Daily Archives: June 13, 2016


Johnny Suck’s Concert Diary – May 2016


I went to see some shows the past few weeks, here are my highly subjective thoughts & experiences from some of them:

Public Animal, Yardlets, Mountain Dust, Dead Ranch – Turbo Haus, May 14

This show didn’t seem that interesting until I heard this:  

It then became an absolute must. ‘The power of the riff compels me’ as they say. Dead Ranch was cool but Ian Blurton’s Public Animal stole the show. They were the perfect good time Saturday night rock’n’roll band.

Public Animal. Credit: Sandi M

Public Animal. Photo: Sandi M

It’s too bad the four-band bill only started at 10:30. The place was dead & deserted for Yardlets, who ended at 2:30am. Shows should pretty much always end with enough time for people to catch the last metro.

Chelsea Wolfe – Theatre Fairmont, May 16

Chelsea Wolfe. Photo: Sandi M

Chelsea Wolfe. Photo: Sandi M

Abyss is a pretty great album;  that Chelsea Wolfe came through Montreal a 2nd time since it’s release is lucky for anyone who hadn’t heard it in time for her show back in September (ie: me).

As hoped & expected, most of Abyss was played. And the crowd was super hot for it, pretty-much every song was cheered as soon as it started. The crowd’s energy was surprising given the chill gloominess of the music, but it served as a testament to how powerful the music actually is. The room was filled with a sense of personal connection and intimacy to what was being played, and so it came with the overwhelming appreciation to match.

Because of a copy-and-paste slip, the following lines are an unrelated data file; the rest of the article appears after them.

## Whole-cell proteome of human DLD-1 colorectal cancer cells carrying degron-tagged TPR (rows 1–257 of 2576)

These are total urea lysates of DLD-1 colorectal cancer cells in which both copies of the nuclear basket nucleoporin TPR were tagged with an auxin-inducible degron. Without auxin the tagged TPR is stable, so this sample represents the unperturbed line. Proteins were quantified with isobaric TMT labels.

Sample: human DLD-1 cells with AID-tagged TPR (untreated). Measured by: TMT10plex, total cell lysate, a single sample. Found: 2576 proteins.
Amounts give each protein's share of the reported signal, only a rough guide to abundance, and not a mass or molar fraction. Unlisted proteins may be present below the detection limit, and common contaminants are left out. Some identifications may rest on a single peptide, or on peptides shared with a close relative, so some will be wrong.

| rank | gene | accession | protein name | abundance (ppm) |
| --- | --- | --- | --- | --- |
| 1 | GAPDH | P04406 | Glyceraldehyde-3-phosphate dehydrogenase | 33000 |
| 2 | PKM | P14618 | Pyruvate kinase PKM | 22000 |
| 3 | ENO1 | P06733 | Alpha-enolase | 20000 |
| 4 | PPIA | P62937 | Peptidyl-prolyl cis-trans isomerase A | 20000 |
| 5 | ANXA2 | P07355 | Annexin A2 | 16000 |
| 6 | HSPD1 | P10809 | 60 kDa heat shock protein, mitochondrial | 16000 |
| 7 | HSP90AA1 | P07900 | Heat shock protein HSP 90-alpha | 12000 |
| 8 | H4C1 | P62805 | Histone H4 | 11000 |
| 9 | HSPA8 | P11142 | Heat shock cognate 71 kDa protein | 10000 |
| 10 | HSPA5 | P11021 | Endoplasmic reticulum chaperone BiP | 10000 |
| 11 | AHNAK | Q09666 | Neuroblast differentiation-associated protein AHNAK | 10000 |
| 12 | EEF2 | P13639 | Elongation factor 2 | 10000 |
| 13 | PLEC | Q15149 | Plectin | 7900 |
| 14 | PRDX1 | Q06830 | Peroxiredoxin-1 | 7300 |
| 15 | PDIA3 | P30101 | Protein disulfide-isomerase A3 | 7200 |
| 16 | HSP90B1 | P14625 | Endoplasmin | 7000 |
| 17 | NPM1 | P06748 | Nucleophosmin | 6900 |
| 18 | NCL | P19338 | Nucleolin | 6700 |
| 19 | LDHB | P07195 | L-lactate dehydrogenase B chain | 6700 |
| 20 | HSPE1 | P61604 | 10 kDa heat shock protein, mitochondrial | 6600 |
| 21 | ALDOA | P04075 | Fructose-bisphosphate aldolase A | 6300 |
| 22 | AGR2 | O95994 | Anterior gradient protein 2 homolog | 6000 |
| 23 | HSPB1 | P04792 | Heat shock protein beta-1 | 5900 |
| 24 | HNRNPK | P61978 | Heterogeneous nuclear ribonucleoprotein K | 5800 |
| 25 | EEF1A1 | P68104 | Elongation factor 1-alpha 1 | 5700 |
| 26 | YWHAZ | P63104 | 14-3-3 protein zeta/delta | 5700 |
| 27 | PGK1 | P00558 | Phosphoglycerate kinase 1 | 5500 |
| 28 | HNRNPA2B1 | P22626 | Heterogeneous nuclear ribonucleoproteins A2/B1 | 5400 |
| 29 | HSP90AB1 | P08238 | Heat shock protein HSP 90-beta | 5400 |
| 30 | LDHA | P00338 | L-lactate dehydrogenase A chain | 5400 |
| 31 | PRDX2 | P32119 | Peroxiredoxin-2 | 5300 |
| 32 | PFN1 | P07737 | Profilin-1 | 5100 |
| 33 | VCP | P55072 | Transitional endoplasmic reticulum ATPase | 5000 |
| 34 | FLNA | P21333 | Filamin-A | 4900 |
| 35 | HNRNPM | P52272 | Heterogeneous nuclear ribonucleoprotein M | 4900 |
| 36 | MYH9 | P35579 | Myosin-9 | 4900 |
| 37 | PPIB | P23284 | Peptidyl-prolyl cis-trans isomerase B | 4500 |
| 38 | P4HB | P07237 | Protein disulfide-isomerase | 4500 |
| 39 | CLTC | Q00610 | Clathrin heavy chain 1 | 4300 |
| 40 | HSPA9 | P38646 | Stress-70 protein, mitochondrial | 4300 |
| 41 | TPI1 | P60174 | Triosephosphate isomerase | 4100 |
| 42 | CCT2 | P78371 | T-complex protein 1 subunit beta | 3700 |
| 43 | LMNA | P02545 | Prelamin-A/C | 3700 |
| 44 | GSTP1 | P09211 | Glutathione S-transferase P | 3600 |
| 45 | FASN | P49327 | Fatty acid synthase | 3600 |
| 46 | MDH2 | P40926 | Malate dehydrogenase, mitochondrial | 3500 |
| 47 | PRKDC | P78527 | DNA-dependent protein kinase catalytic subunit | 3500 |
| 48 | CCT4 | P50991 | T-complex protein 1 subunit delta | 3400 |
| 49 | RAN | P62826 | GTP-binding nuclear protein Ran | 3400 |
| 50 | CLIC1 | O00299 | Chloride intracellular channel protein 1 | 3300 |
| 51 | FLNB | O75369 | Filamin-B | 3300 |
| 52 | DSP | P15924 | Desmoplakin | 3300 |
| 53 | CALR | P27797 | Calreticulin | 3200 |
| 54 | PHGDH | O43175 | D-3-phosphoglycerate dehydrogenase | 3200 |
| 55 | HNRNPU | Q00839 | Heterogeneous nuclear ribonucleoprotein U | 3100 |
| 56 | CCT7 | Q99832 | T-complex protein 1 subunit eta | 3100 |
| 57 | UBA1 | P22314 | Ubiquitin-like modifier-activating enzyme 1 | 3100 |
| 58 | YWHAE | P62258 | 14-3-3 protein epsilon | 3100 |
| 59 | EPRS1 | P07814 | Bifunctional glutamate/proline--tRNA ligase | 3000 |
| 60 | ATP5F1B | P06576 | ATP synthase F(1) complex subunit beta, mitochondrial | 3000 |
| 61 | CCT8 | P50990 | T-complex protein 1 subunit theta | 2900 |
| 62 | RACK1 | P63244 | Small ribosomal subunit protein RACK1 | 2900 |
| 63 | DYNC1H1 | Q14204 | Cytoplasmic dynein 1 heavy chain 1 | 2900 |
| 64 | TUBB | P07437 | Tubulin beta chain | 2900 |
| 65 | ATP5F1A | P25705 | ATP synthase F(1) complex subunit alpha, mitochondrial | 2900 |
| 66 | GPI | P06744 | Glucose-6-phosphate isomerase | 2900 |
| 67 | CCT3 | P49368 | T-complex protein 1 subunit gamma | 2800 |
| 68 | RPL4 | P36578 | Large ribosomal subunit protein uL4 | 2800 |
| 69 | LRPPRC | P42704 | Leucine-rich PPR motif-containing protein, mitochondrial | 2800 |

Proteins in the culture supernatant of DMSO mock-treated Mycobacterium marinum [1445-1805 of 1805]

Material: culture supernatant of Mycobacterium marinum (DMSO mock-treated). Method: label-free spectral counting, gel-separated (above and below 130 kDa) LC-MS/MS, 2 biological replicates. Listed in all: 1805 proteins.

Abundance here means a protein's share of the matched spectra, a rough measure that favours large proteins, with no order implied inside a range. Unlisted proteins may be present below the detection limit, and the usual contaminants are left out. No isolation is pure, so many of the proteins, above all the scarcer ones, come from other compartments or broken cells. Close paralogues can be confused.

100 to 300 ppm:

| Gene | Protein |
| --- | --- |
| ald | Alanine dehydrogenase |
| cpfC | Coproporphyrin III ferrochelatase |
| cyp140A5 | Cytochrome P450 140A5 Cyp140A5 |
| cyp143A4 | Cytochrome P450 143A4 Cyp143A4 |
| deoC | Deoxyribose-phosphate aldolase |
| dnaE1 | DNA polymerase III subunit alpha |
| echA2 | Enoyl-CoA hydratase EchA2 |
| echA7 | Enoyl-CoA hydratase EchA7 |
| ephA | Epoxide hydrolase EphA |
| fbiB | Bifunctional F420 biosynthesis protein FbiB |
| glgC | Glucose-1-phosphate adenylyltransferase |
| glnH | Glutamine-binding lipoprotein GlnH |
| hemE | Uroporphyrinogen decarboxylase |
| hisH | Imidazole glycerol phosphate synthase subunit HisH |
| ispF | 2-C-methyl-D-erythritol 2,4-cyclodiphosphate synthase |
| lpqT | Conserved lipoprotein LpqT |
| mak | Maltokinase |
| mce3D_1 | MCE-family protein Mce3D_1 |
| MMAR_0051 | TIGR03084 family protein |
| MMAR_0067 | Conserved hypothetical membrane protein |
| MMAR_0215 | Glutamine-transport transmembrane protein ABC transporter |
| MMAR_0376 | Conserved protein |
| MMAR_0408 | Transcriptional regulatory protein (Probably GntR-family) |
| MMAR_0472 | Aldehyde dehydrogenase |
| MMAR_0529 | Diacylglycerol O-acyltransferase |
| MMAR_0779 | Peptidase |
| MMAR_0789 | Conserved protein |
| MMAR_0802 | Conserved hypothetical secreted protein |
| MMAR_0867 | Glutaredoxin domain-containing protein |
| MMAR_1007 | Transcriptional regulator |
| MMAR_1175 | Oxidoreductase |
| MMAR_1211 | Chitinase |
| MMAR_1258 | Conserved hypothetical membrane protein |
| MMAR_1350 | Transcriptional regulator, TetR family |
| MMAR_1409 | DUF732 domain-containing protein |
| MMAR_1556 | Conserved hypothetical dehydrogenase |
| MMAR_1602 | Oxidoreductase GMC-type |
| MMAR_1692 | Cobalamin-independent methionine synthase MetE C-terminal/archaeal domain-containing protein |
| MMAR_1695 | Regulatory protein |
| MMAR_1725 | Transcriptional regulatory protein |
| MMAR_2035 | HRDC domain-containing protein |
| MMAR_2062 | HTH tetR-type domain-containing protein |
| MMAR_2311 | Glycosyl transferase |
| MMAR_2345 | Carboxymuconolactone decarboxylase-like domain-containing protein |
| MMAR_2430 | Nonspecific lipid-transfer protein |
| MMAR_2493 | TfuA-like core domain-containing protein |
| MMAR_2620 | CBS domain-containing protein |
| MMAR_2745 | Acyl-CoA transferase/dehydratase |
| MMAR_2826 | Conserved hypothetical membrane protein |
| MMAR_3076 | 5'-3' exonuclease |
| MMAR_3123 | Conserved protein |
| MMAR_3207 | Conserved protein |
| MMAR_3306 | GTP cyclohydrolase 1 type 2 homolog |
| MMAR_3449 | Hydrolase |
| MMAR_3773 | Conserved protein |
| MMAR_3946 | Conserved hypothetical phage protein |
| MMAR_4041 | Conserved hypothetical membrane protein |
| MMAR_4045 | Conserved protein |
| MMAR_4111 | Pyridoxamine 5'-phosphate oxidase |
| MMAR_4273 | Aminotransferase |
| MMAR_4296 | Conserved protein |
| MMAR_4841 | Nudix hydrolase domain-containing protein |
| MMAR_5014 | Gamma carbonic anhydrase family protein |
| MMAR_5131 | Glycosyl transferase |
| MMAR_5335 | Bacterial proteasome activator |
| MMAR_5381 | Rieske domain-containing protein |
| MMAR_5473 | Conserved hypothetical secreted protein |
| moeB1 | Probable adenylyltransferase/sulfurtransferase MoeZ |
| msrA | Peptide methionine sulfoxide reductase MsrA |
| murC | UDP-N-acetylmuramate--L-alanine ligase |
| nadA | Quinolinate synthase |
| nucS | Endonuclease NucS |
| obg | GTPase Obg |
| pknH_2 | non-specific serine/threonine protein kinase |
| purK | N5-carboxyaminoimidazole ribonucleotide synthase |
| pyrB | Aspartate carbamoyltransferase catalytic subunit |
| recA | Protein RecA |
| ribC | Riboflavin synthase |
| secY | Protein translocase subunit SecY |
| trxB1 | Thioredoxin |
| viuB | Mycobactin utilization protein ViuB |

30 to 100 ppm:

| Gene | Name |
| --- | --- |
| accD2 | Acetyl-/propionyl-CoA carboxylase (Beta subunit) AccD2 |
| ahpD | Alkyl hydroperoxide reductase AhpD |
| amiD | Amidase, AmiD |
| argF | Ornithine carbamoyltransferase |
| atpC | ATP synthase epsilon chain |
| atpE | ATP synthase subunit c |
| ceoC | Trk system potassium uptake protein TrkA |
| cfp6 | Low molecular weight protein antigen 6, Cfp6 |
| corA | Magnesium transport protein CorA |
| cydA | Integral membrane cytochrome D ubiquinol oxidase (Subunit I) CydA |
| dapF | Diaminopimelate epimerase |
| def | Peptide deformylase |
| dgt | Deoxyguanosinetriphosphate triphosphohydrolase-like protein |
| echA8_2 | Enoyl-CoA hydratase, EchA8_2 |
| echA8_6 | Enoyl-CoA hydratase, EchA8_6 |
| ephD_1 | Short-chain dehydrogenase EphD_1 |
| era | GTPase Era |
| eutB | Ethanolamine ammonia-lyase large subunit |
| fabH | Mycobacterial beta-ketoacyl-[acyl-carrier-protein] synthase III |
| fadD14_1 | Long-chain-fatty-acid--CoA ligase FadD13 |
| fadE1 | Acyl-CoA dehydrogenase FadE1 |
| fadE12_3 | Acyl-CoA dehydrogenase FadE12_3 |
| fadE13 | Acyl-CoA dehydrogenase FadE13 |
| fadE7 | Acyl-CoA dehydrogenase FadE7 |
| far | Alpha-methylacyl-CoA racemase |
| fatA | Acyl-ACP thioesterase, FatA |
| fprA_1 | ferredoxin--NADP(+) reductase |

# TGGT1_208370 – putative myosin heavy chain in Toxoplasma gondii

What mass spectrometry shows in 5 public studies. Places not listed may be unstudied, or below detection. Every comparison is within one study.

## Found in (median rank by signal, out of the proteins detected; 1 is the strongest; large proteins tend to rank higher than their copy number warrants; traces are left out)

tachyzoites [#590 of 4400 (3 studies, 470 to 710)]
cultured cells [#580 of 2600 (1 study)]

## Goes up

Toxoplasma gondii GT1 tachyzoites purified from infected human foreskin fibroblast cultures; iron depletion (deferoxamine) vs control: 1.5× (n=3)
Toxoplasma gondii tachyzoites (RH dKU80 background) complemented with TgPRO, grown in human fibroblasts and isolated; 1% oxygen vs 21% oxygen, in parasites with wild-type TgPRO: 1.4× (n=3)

For more in-depth coverage, check out Donovan’s reviews of the show and of Abyss. Continue reading


Album Review: The Strokes – Future Present Past


Future Present Past is the first release by New York City garage rock band The Strokes in three years. Now their second EP (the first being their 2001 debut The Modern Age), it is a huge milestone for the band. Since 2011, The Strokes have been toeing the line of audience’s favour once they regrouped post-hiatus to release their fourth album Angles. This marked the start of The Strokes’ later period, a clear deviation from their raw, gritty, calculated garage rock that fans fell for (and held onto with a vengeance). Their fifth album, Comedown Machine (2013), was an even larger step away from their early sound (i.e. Is This It), and while many diehard fans continued to follow the band’s artistic journey, others wondered whether The Strokes had lost their touch. Continue reading